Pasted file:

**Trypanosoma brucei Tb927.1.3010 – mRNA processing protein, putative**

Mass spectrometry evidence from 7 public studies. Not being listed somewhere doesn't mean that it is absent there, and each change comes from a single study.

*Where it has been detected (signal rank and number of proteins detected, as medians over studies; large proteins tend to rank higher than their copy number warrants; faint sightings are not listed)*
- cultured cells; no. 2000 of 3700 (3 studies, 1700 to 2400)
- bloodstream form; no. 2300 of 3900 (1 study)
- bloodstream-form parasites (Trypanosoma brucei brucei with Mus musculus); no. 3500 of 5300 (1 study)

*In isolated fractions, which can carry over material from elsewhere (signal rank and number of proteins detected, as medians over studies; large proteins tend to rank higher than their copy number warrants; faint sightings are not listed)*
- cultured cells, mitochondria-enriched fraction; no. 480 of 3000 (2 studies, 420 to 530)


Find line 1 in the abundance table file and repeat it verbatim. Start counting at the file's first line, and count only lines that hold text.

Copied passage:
**Trypanosoma brucei Tb927.1.3010 – mRNA processing protein, putative**